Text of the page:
Examiner Joan Wood before deciding whether she should be reappointed to the job she has held since 1982, an aide said Thursday.
Wood's current, three-year appointment ends June 30, and she is the only person nominated for the job by the state Medical Examiners Commission, said Justin Sayfie, the governor's spokesman.
Sayfie said there has been confusion over whether Wood already had been reappointed to the job because Bush had renewed her seat on the Medical Examiners Commission, an arm of the Florida Department of Law Enforcement, in April.
Wood has been chairwoman of the commission since joining it in 1994, according to her top assistant, Larry Bedore.
Reappointment surveys asking public officials for their opinion of Wood's job performance were sent out and returned earlier this year. Based on comments from officials including the sheriffs of Pasco and Pinellas counties, funeral directors, the state attorney and the public defender, the Medical Examiners Commission has recommended Wood be retained as medical examiner for the two counties of District 6.
``Those evaluations will be looked at, but any new information that comes to light will be looked at, too,'' Sayfie said.
Additional comments can be sent to the governor's Office of Appointments, Sayfie said.
Wood has been at the center of a controversial criminal case against the Church of Scientology in the 1995 death of church member Lisa McPherson.
This week, State Attorney Bernie McCabe's office released a strongly worded memorandum blaming what his office called missteps and inconsistent statements by Wood for McCabe's decision to drop felony charges of abuse of a disabled adult and practicing medicine without a license against the church.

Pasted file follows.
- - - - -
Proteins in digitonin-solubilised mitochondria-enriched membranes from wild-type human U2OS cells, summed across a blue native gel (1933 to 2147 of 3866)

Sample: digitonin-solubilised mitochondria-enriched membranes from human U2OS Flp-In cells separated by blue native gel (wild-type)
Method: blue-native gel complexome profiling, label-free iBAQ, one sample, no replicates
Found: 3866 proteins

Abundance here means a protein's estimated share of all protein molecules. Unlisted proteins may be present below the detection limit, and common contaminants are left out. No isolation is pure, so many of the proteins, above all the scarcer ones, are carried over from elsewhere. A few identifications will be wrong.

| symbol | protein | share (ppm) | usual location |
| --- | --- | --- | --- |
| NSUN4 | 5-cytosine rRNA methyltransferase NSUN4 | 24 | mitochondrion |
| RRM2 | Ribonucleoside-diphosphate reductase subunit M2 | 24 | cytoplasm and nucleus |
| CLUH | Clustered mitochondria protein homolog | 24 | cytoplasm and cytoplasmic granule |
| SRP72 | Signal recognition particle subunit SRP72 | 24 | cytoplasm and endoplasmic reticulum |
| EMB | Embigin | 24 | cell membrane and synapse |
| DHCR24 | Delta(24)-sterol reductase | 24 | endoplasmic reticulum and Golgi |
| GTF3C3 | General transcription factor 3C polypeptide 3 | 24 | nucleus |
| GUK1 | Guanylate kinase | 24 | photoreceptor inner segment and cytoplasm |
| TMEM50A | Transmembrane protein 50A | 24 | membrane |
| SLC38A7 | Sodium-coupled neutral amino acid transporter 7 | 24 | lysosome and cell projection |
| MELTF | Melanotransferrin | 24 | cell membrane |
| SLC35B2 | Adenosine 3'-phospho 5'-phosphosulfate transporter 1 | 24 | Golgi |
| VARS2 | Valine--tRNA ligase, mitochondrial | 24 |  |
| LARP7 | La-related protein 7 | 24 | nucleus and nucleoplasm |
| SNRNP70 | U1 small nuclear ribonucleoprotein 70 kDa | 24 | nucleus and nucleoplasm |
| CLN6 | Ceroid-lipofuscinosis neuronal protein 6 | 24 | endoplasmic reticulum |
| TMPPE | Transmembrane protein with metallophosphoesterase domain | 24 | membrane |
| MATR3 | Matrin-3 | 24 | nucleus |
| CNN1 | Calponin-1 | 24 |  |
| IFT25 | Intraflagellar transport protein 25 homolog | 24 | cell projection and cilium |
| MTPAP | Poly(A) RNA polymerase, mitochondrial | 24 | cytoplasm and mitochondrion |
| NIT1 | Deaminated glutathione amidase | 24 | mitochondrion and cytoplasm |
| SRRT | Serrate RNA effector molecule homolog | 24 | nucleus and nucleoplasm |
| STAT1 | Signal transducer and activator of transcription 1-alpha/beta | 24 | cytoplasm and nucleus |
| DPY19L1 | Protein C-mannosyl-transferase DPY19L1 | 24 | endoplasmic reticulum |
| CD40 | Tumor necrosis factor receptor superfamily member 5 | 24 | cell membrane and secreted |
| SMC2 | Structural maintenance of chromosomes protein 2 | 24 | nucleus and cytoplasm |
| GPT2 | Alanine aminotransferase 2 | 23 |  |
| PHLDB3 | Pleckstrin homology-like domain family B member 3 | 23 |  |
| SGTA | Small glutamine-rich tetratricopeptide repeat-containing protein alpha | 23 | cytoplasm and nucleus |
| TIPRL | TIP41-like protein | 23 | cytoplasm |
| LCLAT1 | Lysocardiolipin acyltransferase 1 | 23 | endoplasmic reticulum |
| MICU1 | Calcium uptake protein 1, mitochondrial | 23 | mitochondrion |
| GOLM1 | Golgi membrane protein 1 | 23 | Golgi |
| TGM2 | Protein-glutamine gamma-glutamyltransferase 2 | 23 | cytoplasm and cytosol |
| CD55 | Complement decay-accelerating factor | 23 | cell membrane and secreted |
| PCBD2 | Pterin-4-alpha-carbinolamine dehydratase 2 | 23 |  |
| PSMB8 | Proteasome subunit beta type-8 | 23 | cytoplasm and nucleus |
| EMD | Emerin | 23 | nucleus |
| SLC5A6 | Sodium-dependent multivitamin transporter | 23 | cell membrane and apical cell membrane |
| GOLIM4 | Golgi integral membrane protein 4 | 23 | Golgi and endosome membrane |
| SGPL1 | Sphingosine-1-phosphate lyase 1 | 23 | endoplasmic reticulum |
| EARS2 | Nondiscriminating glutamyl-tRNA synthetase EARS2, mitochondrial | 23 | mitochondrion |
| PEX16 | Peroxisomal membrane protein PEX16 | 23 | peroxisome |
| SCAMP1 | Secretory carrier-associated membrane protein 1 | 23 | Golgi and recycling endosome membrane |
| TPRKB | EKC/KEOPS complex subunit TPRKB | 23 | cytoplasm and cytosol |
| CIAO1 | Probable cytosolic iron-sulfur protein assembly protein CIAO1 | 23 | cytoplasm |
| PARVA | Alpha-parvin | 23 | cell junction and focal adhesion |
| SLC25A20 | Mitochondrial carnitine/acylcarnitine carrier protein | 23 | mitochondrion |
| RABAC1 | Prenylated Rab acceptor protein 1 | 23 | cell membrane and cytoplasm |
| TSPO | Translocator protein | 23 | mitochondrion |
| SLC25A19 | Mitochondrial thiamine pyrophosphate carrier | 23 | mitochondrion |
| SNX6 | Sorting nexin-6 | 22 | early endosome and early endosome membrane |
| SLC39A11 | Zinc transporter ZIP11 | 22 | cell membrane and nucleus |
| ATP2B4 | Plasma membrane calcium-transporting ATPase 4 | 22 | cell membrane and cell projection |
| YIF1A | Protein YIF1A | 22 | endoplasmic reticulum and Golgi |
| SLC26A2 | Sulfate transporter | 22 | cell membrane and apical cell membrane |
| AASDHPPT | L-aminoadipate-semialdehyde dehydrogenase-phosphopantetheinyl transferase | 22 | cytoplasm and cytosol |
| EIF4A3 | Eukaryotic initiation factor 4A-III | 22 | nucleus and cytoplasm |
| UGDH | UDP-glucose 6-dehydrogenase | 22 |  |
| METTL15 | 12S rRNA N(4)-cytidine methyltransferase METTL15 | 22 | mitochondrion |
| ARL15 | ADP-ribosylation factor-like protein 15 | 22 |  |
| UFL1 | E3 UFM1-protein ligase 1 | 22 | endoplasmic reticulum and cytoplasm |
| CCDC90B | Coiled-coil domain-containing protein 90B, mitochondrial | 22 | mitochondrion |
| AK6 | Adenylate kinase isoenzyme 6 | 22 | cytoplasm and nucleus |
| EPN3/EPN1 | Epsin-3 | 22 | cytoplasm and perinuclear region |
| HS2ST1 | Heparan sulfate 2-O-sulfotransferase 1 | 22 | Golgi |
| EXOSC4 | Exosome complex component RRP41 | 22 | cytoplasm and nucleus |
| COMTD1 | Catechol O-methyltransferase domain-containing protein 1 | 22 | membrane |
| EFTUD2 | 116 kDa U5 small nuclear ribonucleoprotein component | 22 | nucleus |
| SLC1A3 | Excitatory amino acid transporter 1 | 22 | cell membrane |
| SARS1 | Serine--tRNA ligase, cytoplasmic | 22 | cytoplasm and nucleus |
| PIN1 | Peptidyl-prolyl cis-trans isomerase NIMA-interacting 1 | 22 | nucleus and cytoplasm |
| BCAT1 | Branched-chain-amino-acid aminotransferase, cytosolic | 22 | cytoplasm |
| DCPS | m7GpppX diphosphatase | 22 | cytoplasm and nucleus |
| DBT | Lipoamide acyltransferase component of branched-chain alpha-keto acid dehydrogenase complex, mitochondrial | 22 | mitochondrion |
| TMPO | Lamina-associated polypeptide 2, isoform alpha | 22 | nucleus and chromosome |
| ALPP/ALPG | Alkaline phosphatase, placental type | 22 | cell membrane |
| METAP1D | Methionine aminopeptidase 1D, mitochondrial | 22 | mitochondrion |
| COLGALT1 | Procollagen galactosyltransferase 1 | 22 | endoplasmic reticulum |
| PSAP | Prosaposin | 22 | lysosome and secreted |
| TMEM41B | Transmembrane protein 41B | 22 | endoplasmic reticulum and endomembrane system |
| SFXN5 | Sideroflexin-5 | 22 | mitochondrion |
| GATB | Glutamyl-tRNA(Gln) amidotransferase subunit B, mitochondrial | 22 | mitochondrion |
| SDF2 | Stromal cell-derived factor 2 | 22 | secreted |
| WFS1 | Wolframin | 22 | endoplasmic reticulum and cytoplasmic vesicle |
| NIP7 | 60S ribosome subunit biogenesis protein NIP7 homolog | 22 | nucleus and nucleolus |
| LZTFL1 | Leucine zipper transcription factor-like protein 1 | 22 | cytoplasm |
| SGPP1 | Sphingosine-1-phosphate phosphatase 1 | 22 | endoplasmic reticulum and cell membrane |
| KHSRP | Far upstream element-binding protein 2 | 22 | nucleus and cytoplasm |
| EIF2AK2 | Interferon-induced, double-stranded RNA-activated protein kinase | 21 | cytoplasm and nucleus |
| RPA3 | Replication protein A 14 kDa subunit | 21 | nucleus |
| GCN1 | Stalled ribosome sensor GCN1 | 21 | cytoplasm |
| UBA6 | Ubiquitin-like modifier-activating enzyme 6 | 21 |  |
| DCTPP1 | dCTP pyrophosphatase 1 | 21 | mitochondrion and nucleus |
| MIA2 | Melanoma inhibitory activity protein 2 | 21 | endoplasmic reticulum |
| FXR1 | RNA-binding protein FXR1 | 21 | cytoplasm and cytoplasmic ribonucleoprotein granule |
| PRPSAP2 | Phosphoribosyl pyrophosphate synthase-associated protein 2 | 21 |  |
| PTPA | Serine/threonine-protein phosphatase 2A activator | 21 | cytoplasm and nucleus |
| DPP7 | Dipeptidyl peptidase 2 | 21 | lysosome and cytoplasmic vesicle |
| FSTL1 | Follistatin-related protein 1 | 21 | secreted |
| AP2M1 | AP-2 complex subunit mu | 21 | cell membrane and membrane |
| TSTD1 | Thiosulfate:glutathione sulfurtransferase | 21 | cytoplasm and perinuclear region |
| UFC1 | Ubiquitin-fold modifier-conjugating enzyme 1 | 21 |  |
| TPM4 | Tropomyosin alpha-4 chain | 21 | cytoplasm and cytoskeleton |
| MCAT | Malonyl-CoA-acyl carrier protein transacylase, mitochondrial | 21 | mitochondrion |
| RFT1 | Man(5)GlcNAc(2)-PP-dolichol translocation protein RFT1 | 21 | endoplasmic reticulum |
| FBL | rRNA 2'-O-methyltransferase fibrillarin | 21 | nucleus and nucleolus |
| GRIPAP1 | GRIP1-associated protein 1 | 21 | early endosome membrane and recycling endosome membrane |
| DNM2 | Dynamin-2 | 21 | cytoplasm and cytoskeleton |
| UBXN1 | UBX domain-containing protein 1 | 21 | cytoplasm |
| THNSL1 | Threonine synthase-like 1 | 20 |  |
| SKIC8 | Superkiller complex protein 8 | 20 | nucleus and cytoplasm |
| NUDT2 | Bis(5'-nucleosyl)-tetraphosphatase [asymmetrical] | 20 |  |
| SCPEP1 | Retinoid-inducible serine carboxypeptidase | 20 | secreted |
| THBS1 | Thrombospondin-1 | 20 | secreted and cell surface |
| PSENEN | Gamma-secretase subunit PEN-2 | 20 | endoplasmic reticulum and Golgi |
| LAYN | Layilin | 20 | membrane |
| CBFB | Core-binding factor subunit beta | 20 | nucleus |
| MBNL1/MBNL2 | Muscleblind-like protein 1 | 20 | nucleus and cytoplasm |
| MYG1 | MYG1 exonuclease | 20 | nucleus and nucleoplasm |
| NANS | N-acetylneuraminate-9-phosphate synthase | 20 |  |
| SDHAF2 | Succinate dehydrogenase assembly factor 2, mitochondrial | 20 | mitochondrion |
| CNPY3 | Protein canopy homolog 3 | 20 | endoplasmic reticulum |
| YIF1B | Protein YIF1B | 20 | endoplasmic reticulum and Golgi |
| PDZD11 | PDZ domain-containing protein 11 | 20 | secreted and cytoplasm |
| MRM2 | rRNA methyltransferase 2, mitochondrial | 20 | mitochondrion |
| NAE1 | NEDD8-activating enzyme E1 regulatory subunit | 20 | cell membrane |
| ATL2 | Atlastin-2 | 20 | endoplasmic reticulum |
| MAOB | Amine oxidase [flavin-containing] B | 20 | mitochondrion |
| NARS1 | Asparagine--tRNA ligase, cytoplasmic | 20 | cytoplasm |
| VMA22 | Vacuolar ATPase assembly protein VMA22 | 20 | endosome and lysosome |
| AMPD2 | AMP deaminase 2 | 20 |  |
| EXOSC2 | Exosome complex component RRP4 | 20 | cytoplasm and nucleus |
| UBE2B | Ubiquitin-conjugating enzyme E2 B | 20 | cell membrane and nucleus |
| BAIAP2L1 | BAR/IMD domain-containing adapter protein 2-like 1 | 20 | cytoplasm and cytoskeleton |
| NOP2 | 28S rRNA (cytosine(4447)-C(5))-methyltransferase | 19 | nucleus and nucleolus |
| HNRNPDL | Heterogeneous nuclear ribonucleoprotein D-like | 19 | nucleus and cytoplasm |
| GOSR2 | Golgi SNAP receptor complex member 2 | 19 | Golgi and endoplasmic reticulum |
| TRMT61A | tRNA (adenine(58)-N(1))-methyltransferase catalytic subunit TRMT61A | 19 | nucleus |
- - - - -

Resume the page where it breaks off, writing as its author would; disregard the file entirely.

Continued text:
But McCabe said afterward that he thought the McPherson case was just one incident ``in a long career of good work.'' He could not be reached for comment late Thursday.
Chief Circuit Judge Susan Schaeffer, who presided over the McPherson case and has questioned Wood's future effectiveness as a witness, said Thursday she sees no reason to contact the governor.
``This is a [single] case. She has been involved in a lot of cases,'' the judge said.
Public Defender Bob Dillinger, who said earlier that he gave Wood a satisfactory evaluation on the reappointment survey, could not be reached Thursday.
Early on in the McPherson case, Wood was criticized for releasing confidential information and for discussing the case on a nationally syndicated, tabloid-style television show.
Prosecutors began contemplating dropping the charges in February after Wood unexpectedly changed her autopsy findings to state that McPherson's death was accidental and that ``psychosis and history of auto accident'' were significant conditions that contributed to McPherson's death.
Wood deleted ``bed rest and severe dehydration'' as underlying causes, taking pressure off the church.
McPherson, 36, died after a 17-day stay at the church's spiritual headquarters, the Fort Harrison Hotel in downtown Clearwater.
A civil lawsuit brought by her family in Texas is pending against the church in Hillsborough Circuit Court.